Prelude 19, Celeste Soranna

Strange stars stare at the Earth,
They are the colour of iron and wander in desire,
Searching for love with incandescent arms,
And reaching the cold of the air.

Élise Lasker Schüler

Of desire in spite of everything

No matter on what level we are in the graph, no one can declare desire, and all consideration or conceptual articulation can easily resound as a predicate. “What is desire if desire is the desire of the Other?” [1]

Lacan returns to this point on several occasions in the course of his work, and he interrogates this point each time as if it were the first. As if each time he were on the point of inventing something different, of elaborating new formulae, in order to subtract what does not come from the desire of the analyst (or what does not come every time): neither by the door of sexuation, nor by the exit door already paradoxically open. Let’s think about the “quantum formulae of sexuation” [“les formules quantiques de la sexuation”][2].

For the poetry of the third millennium, as for the desire of the analyst, a “system of anti-fragility” [“système d’anti-fragilité”] should be invented in order to safeguard the paradox. If the poetry of the third millennium is defined as a “fragile enigma” [“énigme fragile”][3], to the extent that it escapes the grasp of the saying, desire is sustained from paradoxes.

Let’s see what Henri Meschonnie says on the subject of poetry in Celebration of Poetry [Célébration de la poésie][4]: “For a poem, it is necessary to learn to refuse, to work on a whole list of refusals. Poetry changes only if we refuse it. As the world only changes through those who refuse it”.
Saying no in order to consent to what?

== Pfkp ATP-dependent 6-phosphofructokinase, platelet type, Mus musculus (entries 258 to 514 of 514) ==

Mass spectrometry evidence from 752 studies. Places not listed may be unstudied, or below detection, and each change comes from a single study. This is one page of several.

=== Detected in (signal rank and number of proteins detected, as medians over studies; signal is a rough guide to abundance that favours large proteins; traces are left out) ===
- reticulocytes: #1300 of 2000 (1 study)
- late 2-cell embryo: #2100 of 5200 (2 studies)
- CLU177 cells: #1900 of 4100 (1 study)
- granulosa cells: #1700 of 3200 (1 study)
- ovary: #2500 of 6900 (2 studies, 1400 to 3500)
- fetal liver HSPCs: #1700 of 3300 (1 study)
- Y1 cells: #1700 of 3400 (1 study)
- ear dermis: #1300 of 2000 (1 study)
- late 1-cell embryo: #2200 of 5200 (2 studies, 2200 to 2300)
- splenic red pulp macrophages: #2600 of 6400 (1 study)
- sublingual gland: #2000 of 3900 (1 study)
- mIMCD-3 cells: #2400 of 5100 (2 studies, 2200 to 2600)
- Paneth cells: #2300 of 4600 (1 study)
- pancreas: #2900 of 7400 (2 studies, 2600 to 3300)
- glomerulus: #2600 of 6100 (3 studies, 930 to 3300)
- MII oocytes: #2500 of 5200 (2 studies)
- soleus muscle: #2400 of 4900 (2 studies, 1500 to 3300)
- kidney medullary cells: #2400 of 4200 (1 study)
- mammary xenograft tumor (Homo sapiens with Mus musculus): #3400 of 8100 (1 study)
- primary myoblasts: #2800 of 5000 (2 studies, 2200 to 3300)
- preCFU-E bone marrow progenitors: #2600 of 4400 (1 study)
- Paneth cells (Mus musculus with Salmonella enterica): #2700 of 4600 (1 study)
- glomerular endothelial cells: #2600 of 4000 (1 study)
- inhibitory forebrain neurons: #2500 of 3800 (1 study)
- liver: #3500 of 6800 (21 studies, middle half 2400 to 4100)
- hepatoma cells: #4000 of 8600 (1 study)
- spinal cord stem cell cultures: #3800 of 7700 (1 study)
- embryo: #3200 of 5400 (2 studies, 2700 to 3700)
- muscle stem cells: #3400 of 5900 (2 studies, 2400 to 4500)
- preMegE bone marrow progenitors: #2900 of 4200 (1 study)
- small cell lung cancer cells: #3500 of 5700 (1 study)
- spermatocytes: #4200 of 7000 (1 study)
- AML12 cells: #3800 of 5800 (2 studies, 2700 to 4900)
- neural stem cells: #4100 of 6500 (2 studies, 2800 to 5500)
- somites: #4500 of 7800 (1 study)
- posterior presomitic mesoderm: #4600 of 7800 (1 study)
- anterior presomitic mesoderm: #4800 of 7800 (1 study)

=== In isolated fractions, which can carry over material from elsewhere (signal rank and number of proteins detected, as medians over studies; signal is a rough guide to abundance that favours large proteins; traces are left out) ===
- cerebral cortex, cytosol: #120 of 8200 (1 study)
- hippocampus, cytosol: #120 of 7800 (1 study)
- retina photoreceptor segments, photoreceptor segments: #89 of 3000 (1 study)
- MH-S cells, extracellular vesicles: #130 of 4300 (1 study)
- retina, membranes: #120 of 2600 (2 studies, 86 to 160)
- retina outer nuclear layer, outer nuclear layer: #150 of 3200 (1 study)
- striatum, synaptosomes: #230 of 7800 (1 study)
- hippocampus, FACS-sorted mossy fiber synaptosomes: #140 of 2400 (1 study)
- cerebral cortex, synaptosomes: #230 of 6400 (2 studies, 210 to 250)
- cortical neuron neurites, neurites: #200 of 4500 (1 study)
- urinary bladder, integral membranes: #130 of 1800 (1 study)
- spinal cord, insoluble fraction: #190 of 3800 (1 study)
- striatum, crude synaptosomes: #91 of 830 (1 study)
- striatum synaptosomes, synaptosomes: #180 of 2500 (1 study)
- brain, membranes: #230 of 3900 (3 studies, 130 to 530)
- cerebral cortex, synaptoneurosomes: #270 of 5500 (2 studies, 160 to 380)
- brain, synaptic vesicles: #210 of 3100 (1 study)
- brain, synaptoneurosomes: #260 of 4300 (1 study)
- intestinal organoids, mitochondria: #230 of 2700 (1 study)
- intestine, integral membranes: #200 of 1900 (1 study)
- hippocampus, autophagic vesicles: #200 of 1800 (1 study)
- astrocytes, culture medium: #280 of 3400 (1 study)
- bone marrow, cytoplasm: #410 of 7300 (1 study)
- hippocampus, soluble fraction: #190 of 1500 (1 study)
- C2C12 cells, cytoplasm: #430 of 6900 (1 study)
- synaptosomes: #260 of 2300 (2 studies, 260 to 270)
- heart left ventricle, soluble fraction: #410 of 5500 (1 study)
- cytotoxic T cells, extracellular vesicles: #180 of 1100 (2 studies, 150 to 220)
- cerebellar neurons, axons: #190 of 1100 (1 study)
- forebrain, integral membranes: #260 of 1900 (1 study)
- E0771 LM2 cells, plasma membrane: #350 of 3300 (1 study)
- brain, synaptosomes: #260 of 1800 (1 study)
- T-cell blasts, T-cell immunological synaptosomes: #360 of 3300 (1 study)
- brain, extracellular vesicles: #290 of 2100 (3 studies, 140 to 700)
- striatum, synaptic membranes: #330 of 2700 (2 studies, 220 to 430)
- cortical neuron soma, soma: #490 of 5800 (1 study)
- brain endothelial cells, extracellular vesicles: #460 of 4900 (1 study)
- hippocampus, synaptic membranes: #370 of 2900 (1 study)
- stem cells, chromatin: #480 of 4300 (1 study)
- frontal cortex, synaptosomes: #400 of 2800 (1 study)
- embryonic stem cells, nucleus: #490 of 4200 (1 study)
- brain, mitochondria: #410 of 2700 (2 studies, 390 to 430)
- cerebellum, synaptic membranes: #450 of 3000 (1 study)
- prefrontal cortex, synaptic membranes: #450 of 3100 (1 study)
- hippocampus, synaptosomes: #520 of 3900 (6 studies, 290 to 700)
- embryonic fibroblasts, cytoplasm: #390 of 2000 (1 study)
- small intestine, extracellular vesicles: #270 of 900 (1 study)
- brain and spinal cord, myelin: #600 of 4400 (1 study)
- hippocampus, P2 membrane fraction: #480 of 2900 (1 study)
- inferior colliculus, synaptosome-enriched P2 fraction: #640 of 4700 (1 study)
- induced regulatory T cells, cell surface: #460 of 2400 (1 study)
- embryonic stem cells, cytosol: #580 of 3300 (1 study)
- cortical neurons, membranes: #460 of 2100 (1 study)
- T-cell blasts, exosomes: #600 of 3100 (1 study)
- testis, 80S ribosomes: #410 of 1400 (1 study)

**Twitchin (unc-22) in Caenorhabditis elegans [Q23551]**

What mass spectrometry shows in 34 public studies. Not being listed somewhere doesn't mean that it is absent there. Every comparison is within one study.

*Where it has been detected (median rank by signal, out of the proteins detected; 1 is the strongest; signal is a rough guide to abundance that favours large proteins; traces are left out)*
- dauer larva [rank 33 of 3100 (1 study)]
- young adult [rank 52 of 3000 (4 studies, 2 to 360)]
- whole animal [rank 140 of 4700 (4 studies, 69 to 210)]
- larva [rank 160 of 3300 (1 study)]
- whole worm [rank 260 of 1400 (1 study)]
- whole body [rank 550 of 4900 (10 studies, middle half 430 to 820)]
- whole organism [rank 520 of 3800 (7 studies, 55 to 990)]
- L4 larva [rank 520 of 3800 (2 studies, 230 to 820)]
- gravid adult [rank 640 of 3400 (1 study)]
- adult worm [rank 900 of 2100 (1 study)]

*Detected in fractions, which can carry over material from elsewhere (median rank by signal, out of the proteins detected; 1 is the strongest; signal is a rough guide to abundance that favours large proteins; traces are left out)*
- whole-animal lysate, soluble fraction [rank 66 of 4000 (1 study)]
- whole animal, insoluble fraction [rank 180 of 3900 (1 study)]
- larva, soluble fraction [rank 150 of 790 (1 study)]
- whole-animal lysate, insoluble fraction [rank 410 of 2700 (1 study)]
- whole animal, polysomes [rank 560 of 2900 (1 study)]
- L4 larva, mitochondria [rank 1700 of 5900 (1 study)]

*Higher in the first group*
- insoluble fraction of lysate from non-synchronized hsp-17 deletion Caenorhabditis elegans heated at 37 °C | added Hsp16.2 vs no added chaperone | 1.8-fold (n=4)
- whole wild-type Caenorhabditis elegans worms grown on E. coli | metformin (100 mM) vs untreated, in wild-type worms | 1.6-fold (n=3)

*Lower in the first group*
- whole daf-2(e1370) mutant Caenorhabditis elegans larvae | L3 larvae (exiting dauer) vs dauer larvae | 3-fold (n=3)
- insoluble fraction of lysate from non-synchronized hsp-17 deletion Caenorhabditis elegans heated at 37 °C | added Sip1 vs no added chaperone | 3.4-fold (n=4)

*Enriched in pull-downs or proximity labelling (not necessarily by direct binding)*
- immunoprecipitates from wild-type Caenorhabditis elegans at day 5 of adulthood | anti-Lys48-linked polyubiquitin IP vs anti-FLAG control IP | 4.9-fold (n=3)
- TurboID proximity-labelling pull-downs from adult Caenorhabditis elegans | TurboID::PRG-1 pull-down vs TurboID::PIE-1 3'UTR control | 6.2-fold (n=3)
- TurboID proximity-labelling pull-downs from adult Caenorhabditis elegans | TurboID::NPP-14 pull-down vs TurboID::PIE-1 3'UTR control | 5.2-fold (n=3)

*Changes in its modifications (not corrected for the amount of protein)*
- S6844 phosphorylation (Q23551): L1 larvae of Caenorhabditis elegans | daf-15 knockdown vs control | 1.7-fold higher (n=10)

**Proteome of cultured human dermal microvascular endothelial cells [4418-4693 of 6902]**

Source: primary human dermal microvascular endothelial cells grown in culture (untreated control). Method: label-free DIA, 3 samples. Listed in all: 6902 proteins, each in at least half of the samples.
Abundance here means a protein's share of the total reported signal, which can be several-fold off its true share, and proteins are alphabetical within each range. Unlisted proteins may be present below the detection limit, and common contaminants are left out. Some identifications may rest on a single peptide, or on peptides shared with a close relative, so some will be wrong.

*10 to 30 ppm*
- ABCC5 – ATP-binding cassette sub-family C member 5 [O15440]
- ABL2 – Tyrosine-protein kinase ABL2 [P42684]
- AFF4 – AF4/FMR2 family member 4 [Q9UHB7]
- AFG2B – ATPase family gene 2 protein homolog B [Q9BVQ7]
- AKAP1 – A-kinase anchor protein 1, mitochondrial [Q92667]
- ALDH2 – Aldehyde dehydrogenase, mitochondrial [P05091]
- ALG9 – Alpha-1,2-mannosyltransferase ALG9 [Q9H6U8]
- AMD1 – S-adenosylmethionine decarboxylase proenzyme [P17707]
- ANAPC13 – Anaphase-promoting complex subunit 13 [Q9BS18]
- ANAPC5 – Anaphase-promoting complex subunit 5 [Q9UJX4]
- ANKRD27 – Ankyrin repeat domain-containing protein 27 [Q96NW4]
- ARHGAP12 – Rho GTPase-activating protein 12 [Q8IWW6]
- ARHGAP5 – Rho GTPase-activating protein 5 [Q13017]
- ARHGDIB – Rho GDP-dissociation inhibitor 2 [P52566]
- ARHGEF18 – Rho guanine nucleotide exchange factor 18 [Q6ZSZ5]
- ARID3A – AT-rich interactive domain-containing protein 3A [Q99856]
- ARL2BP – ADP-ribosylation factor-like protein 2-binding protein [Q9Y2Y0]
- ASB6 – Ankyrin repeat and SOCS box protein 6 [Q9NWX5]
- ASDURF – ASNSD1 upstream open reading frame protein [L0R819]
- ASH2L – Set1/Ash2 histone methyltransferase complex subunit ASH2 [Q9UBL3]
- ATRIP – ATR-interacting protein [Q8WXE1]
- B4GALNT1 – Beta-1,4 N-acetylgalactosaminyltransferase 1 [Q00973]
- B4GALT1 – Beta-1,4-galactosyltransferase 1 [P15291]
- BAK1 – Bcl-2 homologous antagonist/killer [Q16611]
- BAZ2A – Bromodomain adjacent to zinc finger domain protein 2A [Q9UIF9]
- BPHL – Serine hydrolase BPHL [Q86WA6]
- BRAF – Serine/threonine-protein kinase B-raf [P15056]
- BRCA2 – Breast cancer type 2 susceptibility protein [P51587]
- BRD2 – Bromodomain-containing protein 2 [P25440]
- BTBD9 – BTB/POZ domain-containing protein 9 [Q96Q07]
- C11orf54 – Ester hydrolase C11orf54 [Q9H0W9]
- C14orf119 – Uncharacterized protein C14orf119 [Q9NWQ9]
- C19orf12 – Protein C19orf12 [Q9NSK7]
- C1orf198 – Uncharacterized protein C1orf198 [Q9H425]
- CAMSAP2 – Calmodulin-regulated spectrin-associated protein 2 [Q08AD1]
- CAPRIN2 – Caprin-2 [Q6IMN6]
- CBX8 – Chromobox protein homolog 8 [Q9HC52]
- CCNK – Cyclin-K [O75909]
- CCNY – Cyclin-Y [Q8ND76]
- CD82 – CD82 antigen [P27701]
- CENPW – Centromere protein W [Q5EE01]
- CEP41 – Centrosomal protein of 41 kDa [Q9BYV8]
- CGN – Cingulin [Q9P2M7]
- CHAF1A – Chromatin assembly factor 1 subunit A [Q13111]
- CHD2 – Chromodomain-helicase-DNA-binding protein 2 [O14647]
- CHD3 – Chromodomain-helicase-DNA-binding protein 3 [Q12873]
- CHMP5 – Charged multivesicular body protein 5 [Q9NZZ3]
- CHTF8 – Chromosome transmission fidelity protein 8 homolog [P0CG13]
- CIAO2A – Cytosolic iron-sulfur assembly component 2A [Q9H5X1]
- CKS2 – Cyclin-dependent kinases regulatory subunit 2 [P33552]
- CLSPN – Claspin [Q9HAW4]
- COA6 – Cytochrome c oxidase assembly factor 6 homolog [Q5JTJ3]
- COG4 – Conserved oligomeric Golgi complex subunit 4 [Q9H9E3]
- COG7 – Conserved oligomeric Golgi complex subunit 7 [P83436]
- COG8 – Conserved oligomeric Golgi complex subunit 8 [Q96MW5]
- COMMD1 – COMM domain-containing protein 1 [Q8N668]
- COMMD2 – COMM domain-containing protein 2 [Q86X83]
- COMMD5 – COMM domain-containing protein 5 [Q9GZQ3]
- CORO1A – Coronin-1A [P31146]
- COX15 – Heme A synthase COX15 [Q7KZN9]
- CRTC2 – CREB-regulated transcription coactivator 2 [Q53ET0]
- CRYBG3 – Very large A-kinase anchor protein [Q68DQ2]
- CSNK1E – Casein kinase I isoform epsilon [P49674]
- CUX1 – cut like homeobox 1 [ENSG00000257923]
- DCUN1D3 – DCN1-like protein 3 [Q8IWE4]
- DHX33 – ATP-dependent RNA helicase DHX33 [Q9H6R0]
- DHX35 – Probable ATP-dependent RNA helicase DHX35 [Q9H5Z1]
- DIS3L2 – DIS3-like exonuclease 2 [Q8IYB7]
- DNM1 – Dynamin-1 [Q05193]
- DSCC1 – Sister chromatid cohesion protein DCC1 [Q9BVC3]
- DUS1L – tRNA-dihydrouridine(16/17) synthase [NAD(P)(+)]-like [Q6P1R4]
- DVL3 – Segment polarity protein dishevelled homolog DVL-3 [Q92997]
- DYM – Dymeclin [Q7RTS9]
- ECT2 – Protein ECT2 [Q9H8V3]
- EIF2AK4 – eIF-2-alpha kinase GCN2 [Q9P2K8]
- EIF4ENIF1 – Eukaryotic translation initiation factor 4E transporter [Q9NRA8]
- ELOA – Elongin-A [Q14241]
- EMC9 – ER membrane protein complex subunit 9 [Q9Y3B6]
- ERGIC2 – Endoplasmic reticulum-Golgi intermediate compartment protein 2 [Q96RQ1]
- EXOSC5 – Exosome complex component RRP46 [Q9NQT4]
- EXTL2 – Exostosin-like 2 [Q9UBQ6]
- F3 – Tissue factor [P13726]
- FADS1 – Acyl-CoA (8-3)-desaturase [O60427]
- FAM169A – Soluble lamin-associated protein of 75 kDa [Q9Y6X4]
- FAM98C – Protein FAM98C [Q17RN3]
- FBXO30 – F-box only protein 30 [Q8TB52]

If desire does not coincide with what is true either, as Demosthenes shows us in one of his maxims, then, paradoxically, to say no to misleading love – love as semblant of knowledge – can signify consent in order that psychoanalysis continue to exist through a different love, a love that emerges from the discourse of the analyst.

Perhaps, but there is no love that is new, different. Let’s also remove the perhaps – we say there is nothing to do with the “wanting to know nothing about it” particular to each of us in relation to the horror, but… Yes there is a but. We mustn’t forget desire as objection (to jouissance, to impotence, to imposture…), but, again, psychoanalysis aims at a love that really points beyond the lure… Until proven otherwise.

Translated from Italian to French by Nathalie Dollez
Translated from French to English by Susan Schwartz

[1] Jacques Lacan, Le Séminaire, Livre XXI, Les non-dupes-errent, Lesson of April 9, 1974.

[2]Ibid.: “…In Rome … I was asked questions, namely if the quantum formulae – because there are four of them – could well be situated in a way that had some points of correspondence with the formulae of the four discourses. This is … this is not necessarily unproductive, since what I evoke, finally, is that the little a comes to the place of the x of the formulae that I call: the quantum formulae of sexuation”.
« …A Rome… on m’a posé des questions, à savoir, si les formules quantiques, parce que elles son quatre, pourraient bien se situer quelque parte d’une façon qui aurait des correspondances avec les formules des quatre discours. C’est… c’est pas forcément infécond, puisque ce que j’évoque, enfin, c’est que le petit a vienne à la place de x des formules que j’appelle: formules quantiques de la sexuation.»

[3]Giovanni Dotoli, La poésie française au début du 3eme millénaire ou l’énigme fragile, Schena Editore, Presses de l’Université de Paris-Sorbonne, Brindisi, 2002.

[4]Henri Meschonnie, Célébration de la poésie, pp. 252-254. “Pour un poem, il faut apprendre à refuser, à travailler à toute une liste de refus. La poésie ne change que si on la refuse. Comme le monde ne change que par ceux qui le refusent”